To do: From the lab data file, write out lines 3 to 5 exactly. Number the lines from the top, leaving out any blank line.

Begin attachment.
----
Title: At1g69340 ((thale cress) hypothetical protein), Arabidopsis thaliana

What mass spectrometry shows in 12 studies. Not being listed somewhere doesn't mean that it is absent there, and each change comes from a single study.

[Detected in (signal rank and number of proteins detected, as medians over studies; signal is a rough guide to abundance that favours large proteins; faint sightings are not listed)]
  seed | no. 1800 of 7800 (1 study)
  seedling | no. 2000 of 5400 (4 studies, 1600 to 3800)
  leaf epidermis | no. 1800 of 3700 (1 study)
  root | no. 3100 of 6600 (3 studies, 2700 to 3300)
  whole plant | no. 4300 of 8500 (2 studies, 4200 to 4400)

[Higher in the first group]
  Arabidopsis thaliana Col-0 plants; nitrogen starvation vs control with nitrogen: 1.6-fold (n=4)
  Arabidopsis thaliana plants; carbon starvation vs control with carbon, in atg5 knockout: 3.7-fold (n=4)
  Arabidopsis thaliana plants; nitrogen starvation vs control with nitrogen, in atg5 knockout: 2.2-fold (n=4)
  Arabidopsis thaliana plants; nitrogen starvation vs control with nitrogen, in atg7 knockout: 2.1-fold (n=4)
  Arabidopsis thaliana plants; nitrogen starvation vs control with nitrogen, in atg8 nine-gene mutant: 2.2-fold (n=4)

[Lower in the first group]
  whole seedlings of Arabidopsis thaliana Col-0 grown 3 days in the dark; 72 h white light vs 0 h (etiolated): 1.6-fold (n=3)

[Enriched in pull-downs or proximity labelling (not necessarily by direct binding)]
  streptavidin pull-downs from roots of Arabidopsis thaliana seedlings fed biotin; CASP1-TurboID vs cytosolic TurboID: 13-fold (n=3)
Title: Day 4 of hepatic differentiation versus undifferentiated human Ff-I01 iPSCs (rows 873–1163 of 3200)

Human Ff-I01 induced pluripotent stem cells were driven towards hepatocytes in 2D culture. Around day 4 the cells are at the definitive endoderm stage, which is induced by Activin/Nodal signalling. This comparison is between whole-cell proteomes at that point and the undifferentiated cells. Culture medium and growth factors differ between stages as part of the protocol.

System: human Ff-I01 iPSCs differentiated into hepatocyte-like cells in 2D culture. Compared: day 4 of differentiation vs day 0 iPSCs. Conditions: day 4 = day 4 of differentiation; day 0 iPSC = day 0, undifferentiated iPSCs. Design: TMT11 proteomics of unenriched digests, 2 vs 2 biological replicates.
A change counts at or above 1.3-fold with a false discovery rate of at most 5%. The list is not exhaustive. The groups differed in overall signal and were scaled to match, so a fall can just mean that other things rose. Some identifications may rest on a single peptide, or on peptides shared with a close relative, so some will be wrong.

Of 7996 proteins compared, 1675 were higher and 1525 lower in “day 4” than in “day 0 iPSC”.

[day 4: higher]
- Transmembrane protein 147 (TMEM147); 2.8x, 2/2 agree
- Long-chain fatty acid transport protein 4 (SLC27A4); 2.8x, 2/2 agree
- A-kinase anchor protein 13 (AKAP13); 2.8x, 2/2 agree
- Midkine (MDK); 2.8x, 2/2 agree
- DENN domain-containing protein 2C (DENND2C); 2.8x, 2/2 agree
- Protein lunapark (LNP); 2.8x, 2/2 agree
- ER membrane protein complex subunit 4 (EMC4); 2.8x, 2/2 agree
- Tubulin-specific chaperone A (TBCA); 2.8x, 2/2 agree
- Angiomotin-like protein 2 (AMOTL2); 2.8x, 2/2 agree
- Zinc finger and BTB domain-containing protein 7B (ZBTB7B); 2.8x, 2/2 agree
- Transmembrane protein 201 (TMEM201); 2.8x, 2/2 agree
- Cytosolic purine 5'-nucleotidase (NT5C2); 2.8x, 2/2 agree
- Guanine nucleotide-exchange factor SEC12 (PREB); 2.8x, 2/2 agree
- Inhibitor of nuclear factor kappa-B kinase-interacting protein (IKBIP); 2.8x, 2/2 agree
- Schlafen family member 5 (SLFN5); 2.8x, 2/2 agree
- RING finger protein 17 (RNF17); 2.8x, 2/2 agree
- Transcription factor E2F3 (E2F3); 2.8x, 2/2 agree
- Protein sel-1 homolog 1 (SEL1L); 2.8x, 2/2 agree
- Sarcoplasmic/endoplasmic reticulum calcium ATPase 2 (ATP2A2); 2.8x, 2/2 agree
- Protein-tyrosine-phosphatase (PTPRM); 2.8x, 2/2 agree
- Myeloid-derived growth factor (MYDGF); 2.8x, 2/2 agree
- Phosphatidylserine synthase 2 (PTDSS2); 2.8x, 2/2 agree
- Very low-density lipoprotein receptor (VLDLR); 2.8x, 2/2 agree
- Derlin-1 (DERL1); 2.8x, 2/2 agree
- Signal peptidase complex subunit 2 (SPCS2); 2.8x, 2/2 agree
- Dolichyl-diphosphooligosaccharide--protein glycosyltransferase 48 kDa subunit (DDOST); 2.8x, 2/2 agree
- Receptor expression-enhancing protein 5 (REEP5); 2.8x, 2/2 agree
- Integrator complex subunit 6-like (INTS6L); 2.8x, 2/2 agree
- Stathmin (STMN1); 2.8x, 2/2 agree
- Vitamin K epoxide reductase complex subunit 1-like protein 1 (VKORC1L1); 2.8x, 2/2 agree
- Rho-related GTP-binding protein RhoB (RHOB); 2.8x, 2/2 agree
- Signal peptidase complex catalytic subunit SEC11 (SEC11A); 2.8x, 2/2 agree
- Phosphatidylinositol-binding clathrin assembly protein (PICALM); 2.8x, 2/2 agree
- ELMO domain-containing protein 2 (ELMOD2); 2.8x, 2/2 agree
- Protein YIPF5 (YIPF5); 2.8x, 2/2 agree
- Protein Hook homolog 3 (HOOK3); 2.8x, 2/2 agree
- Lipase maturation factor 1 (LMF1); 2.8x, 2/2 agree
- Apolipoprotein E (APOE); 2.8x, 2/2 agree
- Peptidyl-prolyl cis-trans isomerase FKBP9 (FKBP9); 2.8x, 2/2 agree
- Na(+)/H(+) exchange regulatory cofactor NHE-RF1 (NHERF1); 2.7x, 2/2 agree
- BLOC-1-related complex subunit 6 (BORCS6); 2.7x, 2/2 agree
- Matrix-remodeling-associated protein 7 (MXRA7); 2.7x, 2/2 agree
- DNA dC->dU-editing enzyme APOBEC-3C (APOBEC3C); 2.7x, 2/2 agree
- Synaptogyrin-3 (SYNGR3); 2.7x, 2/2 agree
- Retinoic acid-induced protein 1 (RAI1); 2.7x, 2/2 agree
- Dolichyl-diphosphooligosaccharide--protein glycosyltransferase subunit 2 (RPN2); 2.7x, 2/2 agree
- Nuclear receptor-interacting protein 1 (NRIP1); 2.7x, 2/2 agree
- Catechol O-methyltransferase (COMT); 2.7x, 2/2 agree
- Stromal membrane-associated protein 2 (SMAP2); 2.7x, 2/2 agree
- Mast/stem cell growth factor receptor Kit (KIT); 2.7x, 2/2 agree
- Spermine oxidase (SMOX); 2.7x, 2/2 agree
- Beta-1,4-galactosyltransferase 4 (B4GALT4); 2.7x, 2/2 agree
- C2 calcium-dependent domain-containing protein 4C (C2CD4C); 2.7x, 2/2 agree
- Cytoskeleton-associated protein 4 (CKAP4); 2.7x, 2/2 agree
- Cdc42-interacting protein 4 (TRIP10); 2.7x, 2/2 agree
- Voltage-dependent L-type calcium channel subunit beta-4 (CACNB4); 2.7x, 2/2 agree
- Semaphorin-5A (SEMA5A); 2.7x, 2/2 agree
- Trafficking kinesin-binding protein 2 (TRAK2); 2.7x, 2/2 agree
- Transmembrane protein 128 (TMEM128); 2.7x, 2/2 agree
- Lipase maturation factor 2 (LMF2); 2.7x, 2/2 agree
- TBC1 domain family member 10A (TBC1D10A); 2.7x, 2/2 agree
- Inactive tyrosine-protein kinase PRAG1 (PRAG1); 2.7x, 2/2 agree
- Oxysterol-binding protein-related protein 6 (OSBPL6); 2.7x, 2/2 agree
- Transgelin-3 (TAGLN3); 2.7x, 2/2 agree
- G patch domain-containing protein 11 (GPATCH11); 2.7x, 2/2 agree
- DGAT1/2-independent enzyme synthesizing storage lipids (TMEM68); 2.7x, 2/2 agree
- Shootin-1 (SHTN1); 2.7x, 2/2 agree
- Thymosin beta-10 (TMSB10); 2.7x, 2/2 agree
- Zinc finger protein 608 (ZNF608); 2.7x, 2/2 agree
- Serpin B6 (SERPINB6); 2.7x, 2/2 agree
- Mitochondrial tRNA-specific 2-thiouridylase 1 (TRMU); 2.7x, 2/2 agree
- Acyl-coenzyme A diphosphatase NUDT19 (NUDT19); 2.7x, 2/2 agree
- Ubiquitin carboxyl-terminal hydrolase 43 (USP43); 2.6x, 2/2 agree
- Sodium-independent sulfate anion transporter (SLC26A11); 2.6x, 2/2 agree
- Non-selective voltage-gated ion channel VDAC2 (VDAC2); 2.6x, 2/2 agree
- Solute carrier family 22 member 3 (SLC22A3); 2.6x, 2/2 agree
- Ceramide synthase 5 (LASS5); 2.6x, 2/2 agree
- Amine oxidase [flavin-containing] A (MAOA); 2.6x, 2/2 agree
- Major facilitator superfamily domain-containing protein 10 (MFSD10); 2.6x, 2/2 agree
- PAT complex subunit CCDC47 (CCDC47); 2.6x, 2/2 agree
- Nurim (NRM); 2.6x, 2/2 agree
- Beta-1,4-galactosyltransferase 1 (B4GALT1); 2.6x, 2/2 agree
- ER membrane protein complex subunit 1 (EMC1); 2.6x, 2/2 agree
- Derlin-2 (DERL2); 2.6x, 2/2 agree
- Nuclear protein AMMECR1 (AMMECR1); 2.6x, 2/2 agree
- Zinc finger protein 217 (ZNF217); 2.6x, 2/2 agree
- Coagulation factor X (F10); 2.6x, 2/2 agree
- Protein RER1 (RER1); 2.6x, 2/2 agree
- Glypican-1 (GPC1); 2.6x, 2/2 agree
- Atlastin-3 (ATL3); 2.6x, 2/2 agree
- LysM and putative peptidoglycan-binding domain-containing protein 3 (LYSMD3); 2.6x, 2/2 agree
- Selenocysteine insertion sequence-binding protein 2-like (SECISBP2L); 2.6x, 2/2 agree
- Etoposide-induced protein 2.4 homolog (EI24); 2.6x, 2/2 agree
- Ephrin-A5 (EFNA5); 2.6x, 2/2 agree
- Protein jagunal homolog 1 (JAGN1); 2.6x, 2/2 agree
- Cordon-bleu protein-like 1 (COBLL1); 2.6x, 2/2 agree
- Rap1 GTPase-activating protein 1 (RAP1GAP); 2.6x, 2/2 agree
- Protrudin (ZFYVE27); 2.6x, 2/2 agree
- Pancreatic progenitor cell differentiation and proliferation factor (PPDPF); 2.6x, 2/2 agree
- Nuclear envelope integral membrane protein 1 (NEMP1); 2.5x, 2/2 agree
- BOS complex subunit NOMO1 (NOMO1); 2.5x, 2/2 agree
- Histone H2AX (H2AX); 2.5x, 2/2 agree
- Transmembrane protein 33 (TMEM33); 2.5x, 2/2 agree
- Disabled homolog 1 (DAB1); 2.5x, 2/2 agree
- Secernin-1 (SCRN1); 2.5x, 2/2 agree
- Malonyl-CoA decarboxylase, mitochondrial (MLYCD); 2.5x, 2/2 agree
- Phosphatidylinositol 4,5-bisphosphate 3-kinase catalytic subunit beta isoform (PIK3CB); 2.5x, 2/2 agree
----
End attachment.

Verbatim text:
[Detected in (signal rank and number of proteins detected, as medians over studies; signal is a rough guide to abundance that favours large proteins; faint sightings are not listed)]
  seed | no. 1800 of 7800 (1 study)
  seedling | no. 2000 of 5400 (4 studies, 1600 to 3800)